Once we move into composites, multiple axes of rotation, point loads through the feet and fin tabs, and curves going everywhere, it gets even harder (;-) Gary G).

My visceral contribution, is the adaptability of surfers, especially good ones, to different characteristics. If you had put a 1960's longboard legend onto a wafer thruster in 1962, they would have kooked it, but would probably soon have got the hang. Similarly, I adjust my average surfing to each of my board's characteristics. Many characteristics of a board are not better or worse, just different.

quadzilla's picture
quadzilla's picture
quadzilla commented Tuesday, 11 Jul 2017 at 7:14pm

Customising FLEX to each surfers requirements is the next advancement into the future.ITS NOT FAR AWAY.

Outers and Bushrats cost a lot and consequently not many take the step up...there will be an affordable alternative.

lostdoggy's picture
lostdoggy's picture
lostdoggy commented Tuesday, 11 Jul 2017 at 7:25pm

- "how much flex would you like with that? And how would you like it distributed?"
- "fucked if I know"

Can't wait for the spread of misinformation and bullshit marketing pitches.

quadzilla's picture
quadzilla's picture
quadzilla commented Wednesday, 12 Jul 2017 at 1:22am

What misinformation and BS?....fucked if you know!

lostdoggy's picture
lostdoggy's picture
lostdoggy commented Wednesday, 12 Jul 2017 at 5:37am

Not referring to this article or that the technology can't be successful.
Referring to how big brands market their products to unassuming punters.

sharkman's picture
sharkman's picture
sharkman commented Wednesday, 12 Jul 2017 at 9:05am

like , ah , Vertical Integrated Flex , or VIF?

stunet's picture
stunet's picture
stunet commented Wednesday, 12 Jul 2017 at 9:08am

God, it's the volume debacle all over again, but worse if VIF is anything to go on.

Remember when the most you had to think about was how many fins you wanted?

sharkman's picture
sharkman's picture
sharkman commented Wednesday, 12 Jul 2017 at 9:55am

Future Flex , Carbon Flex , Flexi-tails ,Carbon Wrap , Asian Carbon creations, all just tech marketing for the masses that need to feel like they have the latest greatest innovation , carbon on surfboards , ah how many Pro's are using stringerless carbon surfboards, and please don't use the GOAT , as we know he rides normal boards painted to look like...?

quadzilla's picture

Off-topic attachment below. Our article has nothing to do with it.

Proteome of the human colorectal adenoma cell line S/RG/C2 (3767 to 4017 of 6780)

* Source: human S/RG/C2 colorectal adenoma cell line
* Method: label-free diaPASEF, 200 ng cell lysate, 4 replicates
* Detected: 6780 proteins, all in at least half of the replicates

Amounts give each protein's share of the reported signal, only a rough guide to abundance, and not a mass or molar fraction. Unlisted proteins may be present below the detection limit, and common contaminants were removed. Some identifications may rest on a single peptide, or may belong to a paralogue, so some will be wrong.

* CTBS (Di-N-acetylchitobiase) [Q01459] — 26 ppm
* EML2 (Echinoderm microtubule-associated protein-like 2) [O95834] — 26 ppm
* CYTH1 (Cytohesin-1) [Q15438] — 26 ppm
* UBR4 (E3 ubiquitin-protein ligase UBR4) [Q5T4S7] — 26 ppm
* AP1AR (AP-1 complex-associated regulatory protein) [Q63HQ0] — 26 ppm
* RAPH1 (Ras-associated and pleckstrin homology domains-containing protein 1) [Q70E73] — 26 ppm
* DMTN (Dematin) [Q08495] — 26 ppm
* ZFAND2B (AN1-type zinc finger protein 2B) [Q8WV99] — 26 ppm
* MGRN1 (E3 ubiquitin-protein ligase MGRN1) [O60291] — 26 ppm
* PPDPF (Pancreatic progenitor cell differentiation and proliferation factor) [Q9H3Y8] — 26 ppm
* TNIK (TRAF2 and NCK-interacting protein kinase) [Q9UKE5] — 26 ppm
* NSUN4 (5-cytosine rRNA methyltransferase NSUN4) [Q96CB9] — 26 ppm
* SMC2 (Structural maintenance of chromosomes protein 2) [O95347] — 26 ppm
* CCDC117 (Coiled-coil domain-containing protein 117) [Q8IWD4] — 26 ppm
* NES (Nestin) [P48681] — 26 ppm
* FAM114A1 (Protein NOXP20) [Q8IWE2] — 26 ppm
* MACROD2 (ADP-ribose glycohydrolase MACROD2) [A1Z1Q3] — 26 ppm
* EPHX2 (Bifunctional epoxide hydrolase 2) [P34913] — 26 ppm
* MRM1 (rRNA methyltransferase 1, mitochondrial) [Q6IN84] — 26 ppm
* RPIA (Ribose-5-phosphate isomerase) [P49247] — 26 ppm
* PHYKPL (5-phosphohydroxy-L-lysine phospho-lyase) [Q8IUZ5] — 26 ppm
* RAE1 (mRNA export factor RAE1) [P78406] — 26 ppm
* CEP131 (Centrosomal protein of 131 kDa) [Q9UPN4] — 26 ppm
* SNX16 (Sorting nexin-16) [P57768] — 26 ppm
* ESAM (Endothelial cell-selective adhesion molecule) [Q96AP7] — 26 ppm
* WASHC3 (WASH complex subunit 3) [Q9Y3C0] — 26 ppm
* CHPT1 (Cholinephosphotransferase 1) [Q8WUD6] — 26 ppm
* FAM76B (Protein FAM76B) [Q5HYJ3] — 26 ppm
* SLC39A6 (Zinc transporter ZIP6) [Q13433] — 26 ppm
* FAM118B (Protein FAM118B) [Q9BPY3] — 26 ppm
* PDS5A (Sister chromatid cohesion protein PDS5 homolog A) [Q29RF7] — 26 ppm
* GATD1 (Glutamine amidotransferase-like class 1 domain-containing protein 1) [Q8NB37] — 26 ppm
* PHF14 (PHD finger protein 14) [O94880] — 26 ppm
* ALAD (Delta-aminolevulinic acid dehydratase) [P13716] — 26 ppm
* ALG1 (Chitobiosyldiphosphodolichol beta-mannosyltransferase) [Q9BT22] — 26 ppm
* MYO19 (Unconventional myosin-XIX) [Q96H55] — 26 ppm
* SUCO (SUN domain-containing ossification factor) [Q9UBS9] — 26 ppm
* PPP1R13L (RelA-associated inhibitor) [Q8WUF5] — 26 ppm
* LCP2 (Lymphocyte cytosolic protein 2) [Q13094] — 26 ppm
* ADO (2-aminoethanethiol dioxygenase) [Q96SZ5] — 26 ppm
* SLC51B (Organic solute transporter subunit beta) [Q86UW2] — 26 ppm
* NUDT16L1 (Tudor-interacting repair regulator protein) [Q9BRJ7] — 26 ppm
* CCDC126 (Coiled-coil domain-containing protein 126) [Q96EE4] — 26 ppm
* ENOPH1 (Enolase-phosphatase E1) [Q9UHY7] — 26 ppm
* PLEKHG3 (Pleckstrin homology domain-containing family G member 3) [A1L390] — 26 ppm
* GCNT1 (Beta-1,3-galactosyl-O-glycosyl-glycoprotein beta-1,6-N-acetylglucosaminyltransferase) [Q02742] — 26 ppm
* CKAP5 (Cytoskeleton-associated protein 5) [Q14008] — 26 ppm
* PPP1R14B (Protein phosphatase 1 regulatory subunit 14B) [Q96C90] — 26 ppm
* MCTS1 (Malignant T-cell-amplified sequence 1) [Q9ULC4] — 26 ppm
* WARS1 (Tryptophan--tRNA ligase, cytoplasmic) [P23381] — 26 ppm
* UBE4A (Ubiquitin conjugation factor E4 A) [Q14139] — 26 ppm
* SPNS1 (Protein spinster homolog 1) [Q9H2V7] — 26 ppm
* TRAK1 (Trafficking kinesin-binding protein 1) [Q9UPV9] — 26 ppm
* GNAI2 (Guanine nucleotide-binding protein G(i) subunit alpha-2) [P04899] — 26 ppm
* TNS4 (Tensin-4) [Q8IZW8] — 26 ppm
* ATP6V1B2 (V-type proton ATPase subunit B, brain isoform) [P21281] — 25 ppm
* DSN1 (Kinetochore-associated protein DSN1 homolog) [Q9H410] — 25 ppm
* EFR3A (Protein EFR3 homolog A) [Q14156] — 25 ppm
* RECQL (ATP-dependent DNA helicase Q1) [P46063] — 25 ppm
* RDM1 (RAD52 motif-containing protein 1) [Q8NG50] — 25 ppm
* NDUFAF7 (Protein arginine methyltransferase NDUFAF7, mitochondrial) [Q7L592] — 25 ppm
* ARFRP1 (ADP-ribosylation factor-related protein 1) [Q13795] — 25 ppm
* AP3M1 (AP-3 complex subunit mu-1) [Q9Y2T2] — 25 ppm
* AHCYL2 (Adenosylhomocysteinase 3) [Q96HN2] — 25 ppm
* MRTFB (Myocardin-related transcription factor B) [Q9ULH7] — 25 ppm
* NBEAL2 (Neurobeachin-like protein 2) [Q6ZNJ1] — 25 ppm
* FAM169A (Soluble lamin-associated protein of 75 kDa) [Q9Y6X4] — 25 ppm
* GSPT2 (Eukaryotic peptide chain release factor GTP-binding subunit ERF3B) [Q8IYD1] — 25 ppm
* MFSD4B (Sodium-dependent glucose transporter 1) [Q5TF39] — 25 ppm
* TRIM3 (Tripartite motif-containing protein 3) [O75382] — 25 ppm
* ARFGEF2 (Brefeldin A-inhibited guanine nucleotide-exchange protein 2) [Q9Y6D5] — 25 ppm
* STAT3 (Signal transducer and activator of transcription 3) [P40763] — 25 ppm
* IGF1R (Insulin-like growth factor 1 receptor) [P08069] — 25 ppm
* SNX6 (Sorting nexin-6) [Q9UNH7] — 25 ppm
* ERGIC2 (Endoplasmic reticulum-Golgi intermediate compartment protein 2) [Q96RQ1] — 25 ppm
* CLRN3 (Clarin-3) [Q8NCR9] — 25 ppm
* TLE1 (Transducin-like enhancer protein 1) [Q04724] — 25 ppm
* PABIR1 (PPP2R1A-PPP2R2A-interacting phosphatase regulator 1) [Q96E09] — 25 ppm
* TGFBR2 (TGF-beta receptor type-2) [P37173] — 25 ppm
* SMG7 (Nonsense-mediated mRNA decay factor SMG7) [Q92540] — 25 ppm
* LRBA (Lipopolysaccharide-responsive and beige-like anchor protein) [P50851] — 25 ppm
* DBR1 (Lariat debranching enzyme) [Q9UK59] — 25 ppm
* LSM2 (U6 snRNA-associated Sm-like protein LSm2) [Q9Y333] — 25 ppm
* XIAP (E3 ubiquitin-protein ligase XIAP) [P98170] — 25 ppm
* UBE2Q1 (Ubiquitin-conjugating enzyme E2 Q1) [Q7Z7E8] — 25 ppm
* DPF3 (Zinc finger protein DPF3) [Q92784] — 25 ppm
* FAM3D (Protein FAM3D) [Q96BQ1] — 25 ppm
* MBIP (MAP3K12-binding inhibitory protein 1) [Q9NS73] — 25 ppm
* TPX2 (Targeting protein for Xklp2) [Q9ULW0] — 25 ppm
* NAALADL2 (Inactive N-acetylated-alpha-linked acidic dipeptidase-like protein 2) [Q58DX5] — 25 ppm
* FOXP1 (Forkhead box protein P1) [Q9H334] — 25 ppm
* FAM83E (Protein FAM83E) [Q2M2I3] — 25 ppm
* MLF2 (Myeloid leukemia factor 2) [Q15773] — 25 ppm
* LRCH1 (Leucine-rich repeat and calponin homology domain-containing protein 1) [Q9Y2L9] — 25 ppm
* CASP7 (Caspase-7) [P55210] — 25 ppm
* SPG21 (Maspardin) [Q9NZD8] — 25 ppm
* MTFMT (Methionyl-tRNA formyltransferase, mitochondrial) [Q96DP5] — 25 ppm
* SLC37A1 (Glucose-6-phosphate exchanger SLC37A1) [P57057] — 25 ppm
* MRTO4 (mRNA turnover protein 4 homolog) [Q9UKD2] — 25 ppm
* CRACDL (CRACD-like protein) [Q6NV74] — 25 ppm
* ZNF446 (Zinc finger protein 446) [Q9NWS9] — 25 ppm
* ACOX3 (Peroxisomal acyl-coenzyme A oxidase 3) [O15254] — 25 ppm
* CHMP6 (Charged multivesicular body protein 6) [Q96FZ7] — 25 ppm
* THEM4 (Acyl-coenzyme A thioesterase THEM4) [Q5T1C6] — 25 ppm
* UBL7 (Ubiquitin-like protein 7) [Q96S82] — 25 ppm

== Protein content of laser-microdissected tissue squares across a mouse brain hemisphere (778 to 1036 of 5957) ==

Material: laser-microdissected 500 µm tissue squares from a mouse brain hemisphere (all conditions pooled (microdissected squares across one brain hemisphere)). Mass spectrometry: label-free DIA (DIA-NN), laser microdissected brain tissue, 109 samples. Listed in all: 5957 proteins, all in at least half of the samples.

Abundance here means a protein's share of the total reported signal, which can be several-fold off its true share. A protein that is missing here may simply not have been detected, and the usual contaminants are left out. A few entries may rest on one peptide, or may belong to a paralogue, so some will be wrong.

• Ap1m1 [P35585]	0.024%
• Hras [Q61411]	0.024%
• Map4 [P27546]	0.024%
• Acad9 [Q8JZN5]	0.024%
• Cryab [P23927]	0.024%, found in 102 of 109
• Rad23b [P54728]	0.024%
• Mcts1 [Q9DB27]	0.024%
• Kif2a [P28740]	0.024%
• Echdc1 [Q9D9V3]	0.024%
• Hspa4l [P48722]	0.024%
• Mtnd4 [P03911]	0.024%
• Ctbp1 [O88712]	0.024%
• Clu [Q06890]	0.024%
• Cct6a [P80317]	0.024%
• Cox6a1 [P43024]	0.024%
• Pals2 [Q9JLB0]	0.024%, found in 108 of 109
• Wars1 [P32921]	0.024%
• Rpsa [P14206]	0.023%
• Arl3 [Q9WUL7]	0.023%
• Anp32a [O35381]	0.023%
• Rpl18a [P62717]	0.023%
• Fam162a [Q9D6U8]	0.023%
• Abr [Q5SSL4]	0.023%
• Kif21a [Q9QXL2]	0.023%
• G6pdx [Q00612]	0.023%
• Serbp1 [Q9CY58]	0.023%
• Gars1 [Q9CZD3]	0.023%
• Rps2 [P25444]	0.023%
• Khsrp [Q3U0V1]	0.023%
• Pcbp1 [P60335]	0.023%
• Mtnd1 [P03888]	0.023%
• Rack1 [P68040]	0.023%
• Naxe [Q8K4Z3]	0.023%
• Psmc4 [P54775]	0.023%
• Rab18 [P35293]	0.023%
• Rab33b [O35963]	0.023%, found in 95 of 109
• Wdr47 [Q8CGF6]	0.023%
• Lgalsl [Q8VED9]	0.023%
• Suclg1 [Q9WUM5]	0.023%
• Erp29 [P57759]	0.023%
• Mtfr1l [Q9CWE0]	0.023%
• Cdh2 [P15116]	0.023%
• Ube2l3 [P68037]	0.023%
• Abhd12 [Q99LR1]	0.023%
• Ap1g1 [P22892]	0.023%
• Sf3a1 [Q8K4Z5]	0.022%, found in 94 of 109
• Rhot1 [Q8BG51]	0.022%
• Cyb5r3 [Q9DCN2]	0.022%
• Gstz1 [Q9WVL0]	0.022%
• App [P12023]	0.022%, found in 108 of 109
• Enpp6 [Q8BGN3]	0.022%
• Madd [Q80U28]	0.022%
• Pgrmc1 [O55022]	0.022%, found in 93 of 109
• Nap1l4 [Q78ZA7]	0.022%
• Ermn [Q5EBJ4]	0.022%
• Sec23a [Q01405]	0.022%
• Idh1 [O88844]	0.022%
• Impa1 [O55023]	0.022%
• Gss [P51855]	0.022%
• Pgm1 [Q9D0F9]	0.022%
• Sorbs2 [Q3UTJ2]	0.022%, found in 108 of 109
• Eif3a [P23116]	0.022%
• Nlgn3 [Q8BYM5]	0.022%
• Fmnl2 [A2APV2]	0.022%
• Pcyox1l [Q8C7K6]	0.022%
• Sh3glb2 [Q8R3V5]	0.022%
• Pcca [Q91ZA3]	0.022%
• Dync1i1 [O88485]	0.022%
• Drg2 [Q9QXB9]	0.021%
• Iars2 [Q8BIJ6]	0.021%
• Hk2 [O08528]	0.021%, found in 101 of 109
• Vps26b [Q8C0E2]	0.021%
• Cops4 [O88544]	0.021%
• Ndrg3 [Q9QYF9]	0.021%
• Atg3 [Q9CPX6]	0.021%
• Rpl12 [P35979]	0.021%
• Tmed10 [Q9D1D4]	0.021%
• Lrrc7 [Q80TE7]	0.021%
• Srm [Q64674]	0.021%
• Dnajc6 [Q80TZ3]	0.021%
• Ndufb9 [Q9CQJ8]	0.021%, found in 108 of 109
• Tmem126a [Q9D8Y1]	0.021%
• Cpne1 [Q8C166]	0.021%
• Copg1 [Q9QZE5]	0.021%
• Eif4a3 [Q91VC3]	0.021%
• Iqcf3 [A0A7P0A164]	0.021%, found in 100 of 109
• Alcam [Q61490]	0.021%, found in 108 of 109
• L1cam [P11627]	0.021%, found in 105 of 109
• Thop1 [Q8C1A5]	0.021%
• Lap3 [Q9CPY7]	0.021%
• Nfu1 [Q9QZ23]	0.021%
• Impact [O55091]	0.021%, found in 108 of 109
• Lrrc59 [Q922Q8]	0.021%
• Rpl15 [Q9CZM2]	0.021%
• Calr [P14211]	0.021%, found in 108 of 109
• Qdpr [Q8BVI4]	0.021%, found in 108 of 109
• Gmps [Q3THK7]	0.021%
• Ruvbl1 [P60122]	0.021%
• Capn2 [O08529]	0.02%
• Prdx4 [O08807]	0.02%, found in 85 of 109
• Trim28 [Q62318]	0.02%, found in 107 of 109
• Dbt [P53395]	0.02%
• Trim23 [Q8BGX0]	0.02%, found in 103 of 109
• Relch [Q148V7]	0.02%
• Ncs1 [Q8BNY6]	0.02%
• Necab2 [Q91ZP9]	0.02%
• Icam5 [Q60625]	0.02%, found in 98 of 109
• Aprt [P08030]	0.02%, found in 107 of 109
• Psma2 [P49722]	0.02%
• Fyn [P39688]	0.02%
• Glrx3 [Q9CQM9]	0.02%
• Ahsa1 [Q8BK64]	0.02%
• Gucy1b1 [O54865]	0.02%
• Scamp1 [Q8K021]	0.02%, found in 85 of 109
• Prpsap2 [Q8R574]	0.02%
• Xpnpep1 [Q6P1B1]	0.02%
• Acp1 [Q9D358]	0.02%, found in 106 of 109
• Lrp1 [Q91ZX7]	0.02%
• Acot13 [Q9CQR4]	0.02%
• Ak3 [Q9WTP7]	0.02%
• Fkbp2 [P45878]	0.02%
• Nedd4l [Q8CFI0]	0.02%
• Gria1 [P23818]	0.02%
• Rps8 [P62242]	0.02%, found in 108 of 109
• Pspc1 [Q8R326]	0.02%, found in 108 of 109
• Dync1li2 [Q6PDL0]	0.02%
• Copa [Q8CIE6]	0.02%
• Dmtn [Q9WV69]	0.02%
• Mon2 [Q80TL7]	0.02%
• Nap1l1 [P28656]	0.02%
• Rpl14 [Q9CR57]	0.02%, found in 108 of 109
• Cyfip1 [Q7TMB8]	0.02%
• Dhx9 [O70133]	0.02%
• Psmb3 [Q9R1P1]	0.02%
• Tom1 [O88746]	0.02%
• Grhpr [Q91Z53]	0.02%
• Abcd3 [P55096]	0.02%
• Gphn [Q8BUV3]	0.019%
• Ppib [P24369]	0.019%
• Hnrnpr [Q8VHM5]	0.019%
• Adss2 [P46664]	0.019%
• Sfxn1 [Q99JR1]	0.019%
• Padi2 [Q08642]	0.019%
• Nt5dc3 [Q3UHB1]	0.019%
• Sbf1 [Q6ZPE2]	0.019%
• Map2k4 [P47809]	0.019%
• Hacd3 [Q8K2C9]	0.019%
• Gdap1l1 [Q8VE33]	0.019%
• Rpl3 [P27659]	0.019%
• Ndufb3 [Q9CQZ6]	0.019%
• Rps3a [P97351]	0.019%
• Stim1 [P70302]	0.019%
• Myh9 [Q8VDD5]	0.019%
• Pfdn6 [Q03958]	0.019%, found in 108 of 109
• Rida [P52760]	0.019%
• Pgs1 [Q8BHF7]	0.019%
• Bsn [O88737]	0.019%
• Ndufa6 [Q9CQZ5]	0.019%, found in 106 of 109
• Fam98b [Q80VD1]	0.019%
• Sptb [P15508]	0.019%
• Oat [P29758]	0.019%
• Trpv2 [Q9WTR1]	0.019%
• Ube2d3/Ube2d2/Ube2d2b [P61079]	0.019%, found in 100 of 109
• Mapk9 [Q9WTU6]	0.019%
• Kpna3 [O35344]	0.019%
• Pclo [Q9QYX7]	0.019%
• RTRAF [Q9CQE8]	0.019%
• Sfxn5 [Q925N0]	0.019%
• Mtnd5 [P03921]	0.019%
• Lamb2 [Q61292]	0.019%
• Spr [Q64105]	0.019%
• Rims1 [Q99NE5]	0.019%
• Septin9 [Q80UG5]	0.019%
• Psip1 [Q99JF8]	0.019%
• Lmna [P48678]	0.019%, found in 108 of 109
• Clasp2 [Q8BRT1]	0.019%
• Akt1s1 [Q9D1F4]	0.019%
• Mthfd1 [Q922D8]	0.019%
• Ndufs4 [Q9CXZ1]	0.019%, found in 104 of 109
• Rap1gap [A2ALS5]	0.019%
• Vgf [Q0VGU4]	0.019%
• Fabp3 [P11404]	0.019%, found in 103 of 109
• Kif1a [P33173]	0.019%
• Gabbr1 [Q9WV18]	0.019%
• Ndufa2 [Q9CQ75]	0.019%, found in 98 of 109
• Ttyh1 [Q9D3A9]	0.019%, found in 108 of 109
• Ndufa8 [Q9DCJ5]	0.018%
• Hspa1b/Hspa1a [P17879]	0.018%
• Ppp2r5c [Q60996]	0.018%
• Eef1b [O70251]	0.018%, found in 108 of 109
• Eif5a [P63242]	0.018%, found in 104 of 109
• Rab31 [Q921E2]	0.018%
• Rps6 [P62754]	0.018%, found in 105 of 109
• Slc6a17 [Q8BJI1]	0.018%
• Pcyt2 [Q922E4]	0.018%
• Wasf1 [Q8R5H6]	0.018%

quadzilla's picture
quadzilla commented Wednesday, 12 Jul 2017 at 11:45am

We can all be sceptical of "new" or "different" things....

Remember when the earth was flat?...I don't

Remember when the Internet didn't exist...I DO

Change comes, and when it comes its good.Espescially if it enhances the sensation of riding waves.
Theres very few genuine design innovators who are making surfboards,be patient!

udo's picture
udo's picture
udo commented Tuesday, 11 Jul 2017 at 7:35pm

Ha Ha.

Clam's picture
Clam's picture
Clam commented Tuesday, 11 Jul 2017 at 11:42pm

Bodyboard builders have been incorporating an amazing range of flex properties into boards for years and could probably teach stick surfers a few things about flexible crafts .
Most of it is to do with water temperatures and "breaking in" boards to flex just right .

Quote :"Flex is essential to high performance bodyboarding, but a board with too much flex can bog and push water. Too stiff and you’ll find it hard to turn. Consider the water temps you typically surf, combined with your personal flex preference, for the perfect ride."

https://www.surfertoday.com/bodyboarding/5762-the-bodyboard-stringer-rev...

https://bodyboard-depot.com/blogs/bodyboard-depot-blog/163998663-nmd-vs-...

http://spongercity.com/global/2010/06/12/board-test-nmd-ben-player-41-5-...

Clam's picture
Clam's picture
Clam commented Wednesday, 12 Jul 2017 at 12:13am

This is apparently 50 years ago, footage of George Greenough flying on a mat in 1967 Its remarkable ;
https://youtu.be/4SnHlsDA5nM
Maui

dastasha's picture
dastasha's picture